Document Type


Publication Date


Publication Title

Journal of Language Contact


English Language & Literature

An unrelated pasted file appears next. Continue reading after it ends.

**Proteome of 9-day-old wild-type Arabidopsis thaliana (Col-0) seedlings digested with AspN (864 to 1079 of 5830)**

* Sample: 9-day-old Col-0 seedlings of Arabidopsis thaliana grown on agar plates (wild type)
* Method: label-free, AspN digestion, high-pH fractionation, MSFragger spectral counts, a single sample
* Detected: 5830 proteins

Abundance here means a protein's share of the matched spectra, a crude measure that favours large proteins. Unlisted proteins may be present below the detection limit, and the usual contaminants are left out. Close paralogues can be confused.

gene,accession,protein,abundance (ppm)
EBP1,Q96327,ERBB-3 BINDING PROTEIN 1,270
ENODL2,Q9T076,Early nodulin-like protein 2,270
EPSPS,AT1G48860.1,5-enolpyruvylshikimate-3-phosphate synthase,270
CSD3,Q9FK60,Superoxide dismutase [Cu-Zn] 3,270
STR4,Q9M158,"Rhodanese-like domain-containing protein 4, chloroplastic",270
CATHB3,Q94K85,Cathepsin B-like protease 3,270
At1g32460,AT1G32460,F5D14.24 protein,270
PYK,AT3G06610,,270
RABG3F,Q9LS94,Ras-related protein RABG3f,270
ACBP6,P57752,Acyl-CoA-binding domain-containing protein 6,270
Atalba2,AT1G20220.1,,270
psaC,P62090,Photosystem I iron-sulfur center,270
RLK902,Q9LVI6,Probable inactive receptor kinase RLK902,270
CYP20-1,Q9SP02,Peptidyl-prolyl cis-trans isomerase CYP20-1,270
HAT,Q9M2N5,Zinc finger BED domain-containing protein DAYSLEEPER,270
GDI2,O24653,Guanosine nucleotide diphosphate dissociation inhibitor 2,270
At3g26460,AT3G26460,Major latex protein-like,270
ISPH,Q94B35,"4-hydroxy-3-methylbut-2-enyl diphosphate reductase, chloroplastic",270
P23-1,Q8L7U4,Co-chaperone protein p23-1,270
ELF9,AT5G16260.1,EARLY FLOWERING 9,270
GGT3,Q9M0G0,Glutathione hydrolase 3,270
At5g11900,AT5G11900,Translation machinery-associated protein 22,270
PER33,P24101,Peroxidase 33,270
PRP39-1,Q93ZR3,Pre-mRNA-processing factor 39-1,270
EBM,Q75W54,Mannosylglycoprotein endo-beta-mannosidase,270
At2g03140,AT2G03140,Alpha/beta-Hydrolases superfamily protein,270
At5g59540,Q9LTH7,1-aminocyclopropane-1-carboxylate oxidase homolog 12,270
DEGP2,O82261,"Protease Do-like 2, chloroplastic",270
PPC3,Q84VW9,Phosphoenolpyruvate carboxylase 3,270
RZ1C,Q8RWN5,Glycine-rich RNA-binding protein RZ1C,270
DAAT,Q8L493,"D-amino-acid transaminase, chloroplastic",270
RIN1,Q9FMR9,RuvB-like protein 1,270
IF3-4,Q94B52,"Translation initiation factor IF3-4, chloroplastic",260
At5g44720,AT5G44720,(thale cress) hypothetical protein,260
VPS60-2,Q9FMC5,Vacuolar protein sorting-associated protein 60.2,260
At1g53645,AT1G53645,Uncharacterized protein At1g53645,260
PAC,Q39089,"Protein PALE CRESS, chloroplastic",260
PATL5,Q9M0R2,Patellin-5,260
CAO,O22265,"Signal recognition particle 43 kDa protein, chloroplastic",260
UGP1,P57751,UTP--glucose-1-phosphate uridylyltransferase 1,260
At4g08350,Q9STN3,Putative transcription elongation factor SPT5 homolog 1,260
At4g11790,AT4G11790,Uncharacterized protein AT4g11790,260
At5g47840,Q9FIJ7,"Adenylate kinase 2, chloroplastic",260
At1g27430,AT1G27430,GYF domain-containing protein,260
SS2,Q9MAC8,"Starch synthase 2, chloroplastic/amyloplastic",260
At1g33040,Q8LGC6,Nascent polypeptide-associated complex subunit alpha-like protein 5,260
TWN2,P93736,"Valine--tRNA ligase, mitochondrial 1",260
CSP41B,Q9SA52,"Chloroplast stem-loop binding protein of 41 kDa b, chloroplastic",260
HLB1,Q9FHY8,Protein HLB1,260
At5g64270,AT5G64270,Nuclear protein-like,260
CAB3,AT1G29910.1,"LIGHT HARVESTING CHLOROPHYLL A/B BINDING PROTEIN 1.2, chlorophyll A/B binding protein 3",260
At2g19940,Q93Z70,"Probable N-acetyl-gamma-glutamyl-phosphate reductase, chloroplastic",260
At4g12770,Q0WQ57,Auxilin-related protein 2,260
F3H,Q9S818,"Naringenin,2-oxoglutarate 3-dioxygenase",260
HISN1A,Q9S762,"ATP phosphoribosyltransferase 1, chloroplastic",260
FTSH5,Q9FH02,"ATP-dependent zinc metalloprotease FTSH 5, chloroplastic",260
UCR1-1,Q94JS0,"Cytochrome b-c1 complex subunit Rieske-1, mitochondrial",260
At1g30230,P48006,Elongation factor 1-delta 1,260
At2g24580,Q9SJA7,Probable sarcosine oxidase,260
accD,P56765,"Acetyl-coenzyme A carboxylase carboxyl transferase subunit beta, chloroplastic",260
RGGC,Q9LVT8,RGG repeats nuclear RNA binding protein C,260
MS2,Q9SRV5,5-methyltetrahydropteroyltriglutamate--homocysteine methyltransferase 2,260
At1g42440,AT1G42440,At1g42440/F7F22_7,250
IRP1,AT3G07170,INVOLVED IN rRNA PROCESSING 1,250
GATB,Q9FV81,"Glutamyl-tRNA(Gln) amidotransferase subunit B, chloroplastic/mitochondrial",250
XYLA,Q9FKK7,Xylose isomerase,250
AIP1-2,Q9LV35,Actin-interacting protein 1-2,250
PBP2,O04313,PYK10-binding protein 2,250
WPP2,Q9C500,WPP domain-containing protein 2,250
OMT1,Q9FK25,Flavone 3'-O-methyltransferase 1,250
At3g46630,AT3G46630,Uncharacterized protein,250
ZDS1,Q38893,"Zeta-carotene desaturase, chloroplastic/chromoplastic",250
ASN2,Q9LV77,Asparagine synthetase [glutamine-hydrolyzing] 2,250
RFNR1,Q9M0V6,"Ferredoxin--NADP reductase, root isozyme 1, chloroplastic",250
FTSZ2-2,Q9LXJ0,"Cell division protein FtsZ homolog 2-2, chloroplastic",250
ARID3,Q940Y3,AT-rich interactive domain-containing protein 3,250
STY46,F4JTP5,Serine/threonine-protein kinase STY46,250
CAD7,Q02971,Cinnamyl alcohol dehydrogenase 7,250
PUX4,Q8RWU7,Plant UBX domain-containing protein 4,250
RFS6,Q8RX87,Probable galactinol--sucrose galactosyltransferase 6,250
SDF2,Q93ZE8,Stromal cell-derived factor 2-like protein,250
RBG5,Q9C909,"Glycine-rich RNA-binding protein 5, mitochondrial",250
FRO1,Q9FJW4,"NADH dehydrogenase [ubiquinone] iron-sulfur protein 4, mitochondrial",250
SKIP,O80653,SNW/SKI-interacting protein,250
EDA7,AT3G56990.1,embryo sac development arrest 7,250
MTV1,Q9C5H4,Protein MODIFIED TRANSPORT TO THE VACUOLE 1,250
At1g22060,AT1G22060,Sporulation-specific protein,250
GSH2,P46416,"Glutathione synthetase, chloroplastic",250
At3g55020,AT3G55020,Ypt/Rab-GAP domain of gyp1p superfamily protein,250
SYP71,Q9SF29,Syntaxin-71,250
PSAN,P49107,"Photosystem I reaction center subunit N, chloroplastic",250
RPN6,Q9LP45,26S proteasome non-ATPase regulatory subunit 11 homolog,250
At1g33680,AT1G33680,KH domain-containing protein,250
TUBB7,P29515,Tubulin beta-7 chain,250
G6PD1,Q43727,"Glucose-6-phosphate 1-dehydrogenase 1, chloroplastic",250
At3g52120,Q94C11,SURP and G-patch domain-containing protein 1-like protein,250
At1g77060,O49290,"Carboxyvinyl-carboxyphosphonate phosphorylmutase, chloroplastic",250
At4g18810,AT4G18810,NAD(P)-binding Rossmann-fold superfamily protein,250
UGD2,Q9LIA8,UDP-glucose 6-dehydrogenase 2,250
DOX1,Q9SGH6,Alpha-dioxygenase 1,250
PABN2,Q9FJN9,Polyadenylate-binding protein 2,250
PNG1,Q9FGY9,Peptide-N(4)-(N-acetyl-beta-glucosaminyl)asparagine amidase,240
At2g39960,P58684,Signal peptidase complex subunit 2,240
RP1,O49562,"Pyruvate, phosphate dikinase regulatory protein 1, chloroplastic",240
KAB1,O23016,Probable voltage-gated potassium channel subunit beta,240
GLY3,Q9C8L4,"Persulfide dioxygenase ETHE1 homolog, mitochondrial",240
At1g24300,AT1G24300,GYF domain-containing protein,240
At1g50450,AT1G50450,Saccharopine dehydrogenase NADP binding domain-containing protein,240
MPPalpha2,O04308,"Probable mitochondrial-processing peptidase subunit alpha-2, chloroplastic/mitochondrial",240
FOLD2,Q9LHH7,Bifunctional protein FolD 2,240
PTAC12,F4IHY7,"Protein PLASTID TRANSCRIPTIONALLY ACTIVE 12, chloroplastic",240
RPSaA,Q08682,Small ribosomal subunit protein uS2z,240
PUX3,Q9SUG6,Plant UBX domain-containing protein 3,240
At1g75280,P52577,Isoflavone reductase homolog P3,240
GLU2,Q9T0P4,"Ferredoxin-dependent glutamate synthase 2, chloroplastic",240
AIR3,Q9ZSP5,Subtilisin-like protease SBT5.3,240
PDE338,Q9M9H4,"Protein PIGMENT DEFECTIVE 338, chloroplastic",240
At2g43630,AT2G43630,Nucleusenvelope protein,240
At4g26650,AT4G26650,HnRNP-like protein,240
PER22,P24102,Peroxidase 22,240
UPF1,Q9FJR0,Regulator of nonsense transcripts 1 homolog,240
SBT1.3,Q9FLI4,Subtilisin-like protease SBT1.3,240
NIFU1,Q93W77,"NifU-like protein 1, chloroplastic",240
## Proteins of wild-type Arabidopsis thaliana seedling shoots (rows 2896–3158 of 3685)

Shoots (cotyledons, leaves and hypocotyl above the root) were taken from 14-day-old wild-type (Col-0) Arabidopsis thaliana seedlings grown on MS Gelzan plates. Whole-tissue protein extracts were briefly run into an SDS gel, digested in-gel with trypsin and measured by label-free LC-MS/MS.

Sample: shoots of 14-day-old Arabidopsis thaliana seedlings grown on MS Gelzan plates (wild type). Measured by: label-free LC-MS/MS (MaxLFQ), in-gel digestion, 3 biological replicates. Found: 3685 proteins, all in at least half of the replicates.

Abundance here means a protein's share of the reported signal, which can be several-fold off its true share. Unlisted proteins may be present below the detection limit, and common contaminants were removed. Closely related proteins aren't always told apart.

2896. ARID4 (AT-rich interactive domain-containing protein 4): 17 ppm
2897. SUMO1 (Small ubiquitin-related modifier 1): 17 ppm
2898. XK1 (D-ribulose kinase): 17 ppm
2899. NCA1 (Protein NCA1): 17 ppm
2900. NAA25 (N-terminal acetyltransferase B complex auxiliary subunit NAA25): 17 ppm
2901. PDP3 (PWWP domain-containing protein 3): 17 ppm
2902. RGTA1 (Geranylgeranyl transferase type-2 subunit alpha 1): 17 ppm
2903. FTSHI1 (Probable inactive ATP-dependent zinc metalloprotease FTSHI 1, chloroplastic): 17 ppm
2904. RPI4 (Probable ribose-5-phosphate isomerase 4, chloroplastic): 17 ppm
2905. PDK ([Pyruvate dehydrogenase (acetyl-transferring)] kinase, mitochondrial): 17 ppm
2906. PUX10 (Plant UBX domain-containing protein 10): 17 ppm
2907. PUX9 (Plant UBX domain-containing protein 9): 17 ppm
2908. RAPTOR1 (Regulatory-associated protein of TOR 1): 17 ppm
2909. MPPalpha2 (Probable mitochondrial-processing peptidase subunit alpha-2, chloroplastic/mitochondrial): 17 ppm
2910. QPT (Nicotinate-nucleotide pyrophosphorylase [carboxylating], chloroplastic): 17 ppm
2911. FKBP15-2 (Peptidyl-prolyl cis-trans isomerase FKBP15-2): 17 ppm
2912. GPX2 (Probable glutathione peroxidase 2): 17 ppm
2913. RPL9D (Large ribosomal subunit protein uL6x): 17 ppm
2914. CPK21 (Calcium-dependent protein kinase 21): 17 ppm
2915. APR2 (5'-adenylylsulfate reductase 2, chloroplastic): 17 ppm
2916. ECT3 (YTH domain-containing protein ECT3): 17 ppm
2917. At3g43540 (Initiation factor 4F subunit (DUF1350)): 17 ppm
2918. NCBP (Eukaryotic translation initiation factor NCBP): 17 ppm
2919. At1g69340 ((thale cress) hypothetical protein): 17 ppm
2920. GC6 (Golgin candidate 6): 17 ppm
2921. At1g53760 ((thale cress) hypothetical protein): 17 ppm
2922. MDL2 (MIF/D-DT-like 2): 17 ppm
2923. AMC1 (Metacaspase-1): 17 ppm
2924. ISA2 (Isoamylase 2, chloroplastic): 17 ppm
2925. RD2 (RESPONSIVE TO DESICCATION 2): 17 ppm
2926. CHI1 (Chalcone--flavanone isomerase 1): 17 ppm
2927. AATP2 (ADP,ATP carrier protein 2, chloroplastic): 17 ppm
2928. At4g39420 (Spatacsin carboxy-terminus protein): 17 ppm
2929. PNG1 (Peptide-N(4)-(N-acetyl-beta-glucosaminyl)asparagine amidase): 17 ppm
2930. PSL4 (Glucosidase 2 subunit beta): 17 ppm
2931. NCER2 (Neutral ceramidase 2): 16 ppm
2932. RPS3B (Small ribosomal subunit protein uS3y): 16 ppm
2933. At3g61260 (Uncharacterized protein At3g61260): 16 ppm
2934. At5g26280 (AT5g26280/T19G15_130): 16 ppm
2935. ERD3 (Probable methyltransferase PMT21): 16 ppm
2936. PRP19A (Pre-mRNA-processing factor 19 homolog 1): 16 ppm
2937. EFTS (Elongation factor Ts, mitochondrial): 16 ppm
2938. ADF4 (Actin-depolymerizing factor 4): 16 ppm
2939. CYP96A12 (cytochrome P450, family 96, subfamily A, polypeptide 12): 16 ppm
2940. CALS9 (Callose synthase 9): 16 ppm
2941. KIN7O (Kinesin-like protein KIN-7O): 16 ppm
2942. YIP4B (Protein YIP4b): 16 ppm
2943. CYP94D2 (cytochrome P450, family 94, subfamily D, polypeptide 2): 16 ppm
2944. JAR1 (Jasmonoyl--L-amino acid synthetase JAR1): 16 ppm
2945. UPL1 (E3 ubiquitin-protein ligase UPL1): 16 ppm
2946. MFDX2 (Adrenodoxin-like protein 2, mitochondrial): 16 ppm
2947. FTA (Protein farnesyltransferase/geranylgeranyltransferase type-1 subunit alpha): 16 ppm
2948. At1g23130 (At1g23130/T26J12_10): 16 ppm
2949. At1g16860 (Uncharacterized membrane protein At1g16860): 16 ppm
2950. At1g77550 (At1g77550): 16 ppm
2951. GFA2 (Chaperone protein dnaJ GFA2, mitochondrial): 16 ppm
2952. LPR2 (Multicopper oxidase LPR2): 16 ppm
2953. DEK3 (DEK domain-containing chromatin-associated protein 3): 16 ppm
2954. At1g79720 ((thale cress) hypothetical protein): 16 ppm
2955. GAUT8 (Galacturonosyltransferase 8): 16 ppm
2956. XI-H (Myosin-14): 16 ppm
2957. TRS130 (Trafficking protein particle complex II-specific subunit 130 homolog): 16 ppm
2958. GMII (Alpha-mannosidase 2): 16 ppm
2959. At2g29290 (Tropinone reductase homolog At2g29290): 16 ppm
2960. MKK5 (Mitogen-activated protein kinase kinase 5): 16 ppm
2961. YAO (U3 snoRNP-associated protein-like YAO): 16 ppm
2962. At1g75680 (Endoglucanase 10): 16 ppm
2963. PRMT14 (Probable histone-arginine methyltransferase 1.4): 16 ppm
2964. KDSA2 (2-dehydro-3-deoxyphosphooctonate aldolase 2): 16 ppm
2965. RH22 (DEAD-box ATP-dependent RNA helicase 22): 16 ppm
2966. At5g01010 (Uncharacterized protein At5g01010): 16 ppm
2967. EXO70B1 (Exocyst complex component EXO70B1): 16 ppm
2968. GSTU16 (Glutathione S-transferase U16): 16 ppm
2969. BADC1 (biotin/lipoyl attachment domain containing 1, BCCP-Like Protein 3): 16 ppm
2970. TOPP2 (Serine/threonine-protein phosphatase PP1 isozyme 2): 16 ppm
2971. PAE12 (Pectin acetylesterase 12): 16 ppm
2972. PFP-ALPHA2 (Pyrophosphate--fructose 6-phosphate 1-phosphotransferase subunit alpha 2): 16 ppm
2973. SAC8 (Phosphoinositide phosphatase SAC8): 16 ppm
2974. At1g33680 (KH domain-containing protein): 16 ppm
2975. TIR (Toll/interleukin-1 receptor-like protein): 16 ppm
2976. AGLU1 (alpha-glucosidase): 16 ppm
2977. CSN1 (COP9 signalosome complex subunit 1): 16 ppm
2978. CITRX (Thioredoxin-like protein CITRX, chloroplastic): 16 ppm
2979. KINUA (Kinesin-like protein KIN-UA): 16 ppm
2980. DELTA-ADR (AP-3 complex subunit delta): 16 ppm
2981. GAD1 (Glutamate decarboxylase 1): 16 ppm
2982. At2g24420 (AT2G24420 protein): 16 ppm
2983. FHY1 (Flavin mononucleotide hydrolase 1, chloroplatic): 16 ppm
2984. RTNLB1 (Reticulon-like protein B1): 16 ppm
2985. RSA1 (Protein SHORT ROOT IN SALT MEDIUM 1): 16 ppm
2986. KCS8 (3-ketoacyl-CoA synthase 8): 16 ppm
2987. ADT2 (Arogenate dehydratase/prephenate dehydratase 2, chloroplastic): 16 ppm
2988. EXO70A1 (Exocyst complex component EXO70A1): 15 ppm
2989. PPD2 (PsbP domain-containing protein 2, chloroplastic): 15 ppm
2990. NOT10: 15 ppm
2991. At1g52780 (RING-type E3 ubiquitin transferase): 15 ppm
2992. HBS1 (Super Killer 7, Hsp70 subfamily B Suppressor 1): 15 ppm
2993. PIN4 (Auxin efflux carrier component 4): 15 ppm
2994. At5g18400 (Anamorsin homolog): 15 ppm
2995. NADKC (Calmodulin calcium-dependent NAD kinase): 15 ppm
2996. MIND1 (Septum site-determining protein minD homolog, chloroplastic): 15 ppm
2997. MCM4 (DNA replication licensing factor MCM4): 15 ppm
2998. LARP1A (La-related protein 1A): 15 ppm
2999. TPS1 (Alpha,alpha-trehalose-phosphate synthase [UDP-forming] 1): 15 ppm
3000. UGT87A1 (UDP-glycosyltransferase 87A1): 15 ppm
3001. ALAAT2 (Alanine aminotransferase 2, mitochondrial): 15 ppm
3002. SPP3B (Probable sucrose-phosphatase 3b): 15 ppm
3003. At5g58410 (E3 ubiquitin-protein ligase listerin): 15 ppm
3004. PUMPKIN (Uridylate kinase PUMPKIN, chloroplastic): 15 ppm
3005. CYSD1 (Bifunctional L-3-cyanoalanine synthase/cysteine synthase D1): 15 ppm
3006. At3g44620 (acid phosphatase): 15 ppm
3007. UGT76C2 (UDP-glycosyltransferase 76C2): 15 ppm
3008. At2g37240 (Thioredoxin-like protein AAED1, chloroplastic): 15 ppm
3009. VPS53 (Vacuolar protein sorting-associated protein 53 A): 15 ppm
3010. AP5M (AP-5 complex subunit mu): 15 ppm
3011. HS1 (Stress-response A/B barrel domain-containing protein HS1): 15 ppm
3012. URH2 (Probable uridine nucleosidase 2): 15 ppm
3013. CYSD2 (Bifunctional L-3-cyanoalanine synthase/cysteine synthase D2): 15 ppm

When minority languages with similar typological profiles are in long-term contact with a genealogically unrelated socioeconomically dominant language, the perfect context is provided for investigating which observed contact effects are demonstrably allied to sociolinguistic dynamics rather than purely structural ones. This paper investigates the factors determining the different extent of contact effects in four Tibeto-Burman languages (Gurung, Gyalsumdo, Nar-Phu, and Manange) spoken in a geo-politically defined and multilingual region of Nepal. Using corpus data and sociolinguistic interviews collected in the field, we demonstrate that a range of social, economic and geo-spatial factors contribute to asymmetries where contact effects are observed in the four speech communities. These notably include factors specifically relevant in mountain-based communities, including proximity to transport and trekking routes, outward migration effects on small settlements, and the primary economies of the different parts of the Manang District.